How to Plant a Vegetable Succession Garden

Come mid-summer many vegetable gardeners are ready to store away their seeds and hang up their trowels for the season.

That's a shame because August is a great month to plant many vegetables a second time, in the ground or a container, to take advantage of the cooler fall weather. Not only are they productive, they taste better too when maturing in the cool air.

Tips for planting a vegetable succession garden

The first step is to find room for the new comers. Whether it be in the ground or a container, pull out spent spring or summer crops of peas, lettuce, radishes, beans and beets. Be merciless and yank plants even if they still are green. Chances are they won't produce much more for you. Also, any summer crops, such as squash, tomatoes and cucumbers that have died can be removed to provide another opportunity and place to plant.

Tips for Planting a Vegetable Succession Garden

And any maturing crops, such as onions and garlic, leave space behind after harvest for planting anew. Dry these roots in a well ventilated, dark, cool location hanging them from boards with VELCRO® Brand Garden Ties attached to the boards with VELCRO® Brand Heavy Duty Fasteners.

How to Plant a Vegetable Succession Garden - Onions and Garlic

Then decide what cool season crops you like to eat and grow. Some of the best choices are lettuce, spinach, kale, Swiss chard, beets, carrots, radishes, pak choi, beans, cabbage, cauliflower and broccoli. The best part is all of these crops fit well in a medium to large sized container, railing planter or window box.  While it's best to have started some of these leafy greens and Brassica crops indoors under lights in advance, local garden centers also will have transplants for you to grow. Root crops will need to be direct seeded into the garden.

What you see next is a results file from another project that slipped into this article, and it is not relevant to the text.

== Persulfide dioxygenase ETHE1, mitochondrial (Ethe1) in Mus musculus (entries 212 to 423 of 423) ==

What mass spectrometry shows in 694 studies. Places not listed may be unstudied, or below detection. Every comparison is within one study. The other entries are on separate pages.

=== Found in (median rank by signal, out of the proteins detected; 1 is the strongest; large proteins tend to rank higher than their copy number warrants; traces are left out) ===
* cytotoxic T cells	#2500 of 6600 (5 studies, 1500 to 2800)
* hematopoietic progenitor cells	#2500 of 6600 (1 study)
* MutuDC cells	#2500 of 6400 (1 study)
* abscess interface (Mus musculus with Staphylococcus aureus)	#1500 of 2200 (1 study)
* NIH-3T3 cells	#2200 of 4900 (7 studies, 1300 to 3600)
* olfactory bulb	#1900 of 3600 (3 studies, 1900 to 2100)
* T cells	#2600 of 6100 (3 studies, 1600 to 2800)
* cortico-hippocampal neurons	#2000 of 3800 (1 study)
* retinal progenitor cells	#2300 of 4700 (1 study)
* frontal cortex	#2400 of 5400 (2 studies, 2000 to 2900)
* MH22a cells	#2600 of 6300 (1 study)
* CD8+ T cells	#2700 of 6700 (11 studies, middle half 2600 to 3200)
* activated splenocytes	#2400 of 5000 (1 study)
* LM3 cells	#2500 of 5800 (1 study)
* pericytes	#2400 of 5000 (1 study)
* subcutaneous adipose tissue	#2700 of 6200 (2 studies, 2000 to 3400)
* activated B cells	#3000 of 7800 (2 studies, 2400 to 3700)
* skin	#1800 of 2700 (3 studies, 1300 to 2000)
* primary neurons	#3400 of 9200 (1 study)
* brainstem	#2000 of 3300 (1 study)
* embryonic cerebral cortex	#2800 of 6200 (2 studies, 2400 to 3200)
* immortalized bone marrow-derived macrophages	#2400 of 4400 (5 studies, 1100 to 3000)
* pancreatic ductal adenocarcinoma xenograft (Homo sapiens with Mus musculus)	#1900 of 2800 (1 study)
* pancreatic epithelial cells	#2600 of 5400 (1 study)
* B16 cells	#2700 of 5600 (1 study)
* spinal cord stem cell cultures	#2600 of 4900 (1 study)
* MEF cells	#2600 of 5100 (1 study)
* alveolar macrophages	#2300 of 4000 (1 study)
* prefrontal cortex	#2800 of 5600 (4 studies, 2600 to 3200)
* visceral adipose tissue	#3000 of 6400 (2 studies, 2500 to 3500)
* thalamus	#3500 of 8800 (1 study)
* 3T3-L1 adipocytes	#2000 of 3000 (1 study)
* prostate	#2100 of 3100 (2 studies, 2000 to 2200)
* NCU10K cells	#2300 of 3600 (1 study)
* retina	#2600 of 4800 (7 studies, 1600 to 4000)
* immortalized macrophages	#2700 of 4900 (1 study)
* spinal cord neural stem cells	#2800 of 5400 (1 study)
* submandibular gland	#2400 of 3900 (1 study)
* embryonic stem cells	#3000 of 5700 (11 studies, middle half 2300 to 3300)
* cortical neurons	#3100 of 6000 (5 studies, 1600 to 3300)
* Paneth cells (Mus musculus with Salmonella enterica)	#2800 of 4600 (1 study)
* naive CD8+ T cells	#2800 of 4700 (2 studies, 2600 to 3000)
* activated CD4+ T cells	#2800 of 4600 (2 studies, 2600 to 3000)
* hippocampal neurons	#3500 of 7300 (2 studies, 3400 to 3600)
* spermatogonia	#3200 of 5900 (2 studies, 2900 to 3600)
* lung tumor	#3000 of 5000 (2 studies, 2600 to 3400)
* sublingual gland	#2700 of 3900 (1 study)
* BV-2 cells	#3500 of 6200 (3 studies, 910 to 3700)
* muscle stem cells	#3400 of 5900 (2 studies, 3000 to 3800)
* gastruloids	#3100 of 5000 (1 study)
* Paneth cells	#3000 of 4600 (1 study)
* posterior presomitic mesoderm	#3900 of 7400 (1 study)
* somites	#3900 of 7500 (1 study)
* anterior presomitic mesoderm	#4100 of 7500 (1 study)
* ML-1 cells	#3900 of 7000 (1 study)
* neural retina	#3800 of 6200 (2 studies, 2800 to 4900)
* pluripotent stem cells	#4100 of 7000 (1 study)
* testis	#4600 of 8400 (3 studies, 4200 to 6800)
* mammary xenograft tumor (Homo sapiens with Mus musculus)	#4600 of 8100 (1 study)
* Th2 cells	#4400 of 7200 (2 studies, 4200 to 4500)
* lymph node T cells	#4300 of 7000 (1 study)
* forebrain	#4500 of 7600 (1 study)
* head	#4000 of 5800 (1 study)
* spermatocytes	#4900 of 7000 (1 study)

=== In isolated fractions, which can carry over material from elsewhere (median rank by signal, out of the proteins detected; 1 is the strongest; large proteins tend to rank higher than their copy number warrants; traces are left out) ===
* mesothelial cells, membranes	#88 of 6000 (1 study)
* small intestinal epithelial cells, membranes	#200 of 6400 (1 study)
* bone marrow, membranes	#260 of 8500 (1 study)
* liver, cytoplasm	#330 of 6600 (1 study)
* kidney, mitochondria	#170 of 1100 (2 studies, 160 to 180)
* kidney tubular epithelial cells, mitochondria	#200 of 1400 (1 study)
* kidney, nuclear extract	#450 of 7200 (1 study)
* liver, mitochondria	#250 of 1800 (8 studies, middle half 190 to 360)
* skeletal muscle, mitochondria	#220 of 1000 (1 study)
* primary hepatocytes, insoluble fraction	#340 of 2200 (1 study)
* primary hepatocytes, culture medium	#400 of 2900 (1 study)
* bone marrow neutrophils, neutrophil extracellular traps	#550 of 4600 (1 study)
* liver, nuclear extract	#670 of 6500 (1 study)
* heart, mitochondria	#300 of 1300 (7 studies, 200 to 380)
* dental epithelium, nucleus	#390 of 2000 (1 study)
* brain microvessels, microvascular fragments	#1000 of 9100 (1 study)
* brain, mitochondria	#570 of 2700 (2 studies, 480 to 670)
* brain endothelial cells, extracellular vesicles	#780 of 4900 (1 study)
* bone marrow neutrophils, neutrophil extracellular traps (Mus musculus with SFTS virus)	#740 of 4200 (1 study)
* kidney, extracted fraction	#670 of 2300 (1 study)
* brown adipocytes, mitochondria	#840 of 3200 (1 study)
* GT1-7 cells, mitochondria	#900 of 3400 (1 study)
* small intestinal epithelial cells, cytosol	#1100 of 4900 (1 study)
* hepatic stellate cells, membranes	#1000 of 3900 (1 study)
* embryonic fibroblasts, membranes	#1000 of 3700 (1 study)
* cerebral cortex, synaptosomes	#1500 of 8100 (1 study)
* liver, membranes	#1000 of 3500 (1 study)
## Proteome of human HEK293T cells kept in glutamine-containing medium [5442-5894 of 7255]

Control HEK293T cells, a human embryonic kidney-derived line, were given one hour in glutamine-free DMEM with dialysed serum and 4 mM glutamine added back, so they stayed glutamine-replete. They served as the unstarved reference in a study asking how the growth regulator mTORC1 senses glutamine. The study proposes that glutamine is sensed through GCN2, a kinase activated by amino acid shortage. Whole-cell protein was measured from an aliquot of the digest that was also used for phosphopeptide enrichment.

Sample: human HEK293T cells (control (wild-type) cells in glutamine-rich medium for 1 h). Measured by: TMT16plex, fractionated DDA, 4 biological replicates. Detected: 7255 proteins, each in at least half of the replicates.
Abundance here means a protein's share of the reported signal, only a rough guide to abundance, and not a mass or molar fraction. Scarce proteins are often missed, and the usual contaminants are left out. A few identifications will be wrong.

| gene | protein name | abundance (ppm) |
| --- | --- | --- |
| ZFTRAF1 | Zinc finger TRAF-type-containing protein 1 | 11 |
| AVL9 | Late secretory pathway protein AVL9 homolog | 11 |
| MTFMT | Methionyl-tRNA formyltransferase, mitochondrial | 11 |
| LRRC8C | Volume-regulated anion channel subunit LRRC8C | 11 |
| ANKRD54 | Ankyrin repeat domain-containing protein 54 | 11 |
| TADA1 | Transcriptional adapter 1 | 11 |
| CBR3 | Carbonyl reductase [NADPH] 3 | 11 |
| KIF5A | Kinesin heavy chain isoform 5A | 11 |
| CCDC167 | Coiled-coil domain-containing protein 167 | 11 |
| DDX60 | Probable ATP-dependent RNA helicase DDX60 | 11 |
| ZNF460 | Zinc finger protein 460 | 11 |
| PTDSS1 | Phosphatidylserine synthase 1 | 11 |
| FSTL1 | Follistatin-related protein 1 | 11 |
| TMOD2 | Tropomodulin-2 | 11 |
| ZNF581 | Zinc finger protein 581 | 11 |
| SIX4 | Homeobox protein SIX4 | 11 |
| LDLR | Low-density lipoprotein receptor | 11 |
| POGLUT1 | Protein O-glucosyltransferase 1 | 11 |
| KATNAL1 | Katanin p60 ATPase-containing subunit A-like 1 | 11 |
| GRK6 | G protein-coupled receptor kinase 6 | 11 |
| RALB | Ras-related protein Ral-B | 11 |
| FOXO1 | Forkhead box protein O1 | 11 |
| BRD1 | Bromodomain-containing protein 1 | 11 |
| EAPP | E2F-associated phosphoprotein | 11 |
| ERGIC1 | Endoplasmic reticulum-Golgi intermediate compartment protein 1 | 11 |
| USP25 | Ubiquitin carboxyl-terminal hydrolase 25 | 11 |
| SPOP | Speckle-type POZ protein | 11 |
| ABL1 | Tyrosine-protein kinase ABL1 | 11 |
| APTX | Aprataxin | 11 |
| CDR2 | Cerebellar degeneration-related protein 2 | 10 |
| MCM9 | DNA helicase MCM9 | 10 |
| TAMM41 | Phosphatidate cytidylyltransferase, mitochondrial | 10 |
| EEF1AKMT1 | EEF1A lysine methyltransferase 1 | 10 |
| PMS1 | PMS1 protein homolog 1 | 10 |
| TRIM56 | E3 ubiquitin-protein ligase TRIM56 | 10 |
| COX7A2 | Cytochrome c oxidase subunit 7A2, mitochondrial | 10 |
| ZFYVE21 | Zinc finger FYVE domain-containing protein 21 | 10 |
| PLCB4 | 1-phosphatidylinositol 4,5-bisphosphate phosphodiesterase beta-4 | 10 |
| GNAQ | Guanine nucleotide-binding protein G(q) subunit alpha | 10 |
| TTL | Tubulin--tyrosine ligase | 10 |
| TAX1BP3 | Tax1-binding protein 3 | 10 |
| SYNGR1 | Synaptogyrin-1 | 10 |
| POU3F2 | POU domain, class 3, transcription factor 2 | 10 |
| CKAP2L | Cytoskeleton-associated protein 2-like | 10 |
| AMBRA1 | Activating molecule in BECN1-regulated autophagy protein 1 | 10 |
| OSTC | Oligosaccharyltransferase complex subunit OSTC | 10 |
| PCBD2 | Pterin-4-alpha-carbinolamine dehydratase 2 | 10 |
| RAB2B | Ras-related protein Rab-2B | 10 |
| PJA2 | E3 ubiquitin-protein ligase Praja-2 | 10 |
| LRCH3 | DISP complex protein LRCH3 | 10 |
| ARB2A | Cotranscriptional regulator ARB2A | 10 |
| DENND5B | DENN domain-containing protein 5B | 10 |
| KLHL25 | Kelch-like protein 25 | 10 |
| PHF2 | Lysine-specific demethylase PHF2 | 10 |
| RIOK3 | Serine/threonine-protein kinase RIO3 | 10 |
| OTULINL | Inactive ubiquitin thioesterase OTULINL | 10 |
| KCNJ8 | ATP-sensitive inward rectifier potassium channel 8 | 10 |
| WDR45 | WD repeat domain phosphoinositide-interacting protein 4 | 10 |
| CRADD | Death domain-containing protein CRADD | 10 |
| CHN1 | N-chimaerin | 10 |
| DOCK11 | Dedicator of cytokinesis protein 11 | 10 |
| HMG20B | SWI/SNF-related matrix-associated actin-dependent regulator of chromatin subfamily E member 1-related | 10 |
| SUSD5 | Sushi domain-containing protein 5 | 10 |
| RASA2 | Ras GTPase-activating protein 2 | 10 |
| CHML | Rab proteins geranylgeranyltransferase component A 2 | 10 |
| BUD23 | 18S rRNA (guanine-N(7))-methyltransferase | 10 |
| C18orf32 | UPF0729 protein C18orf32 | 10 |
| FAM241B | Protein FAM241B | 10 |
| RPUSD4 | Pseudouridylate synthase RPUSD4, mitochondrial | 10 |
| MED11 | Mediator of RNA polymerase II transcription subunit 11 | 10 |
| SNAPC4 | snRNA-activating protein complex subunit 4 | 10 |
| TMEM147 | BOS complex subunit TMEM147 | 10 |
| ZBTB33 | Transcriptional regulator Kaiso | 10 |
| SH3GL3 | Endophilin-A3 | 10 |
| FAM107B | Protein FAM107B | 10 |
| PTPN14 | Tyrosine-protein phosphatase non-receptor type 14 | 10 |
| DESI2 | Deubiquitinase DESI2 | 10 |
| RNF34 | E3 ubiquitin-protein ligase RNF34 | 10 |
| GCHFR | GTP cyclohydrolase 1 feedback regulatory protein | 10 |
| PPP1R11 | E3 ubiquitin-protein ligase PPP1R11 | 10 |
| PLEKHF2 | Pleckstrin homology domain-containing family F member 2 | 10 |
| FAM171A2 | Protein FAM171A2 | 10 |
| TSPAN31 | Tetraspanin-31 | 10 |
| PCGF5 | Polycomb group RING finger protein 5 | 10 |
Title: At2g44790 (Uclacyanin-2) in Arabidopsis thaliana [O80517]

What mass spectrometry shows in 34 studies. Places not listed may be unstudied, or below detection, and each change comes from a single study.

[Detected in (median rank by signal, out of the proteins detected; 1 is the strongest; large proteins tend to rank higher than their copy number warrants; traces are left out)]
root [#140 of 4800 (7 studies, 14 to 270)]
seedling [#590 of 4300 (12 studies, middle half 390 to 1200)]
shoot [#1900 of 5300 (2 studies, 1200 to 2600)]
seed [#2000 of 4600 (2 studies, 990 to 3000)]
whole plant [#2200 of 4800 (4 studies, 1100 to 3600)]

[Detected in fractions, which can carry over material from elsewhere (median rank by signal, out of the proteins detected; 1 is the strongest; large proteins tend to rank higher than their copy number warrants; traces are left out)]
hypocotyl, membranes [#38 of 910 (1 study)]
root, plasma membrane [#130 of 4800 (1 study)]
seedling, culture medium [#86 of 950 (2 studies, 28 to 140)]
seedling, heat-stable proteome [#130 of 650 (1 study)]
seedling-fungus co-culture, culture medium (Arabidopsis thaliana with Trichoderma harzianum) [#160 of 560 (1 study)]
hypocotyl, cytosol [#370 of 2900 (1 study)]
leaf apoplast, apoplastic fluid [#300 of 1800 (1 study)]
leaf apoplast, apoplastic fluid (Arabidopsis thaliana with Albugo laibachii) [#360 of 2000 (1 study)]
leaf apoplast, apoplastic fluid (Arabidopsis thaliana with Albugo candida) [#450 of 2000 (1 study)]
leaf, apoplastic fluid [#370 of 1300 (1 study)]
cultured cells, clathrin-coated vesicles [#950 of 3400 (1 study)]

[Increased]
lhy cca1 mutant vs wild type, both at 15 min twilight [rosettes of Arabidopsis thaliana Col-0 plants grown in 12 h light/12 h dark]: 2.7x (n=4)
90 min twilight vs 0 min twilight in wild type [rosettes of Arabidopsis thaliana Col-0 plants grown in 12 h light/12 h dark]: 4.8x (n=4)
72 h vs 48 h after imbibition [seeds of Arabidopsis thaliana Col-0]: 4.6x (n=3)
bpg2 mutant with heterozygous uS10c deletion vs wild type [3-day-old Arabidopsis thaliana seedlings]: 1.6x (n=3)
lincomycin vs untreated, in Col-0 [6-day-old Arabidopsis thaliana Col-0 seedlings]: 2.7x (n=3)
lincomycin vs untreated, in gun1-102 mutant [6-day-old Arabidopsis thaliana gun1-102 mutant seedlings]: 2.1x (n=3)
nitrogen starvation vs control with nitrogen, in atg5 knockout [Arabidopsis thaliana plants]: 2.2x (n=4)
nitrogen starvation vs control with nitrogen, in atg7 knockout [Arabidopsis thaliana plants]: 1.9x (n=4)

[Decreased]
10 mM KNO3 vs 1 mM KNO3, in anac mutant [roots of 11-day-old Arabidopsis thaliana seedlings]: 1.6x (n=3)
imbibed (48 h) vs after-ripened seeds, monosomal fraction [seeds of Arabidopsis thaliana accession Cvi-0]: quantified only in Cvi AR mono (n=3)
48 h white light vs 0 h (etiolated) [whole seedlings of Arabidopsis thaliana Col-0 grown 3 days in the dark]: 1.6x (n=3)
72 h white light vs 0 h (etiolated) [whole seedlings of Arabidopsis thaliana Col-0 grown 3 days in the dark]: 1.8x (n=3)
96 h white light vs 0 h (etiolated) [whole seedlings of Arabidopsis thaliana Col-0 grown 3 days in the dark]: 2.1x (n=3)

In the garden or containers, amend the soil with compost, sow seeds on a cloudy day cover with shade cloth.

This will allow the seed to germinate faster and not dry out. Transplants are more forgiving. Cover both the seeds and transplants with a floating row cover or micro-mesh cloth to keep out insects and pests. If pests are a problem, grow these cool season crops in a container on a deck or balcony. The advantage of containers is they can be more easily protected in fall from frost by moving them indoors or to a protected location.

Vegetable Succession Garden

Keep well watered and come fall you'll be enjoying fresh greens, beans and broccoli from your garden. Because of the shorter and cooler days, the vegetables won't easily go to flower and seed, so they'll last longer in the garden for you to enjoy.

Stay on our blog for more gardening tips and advice!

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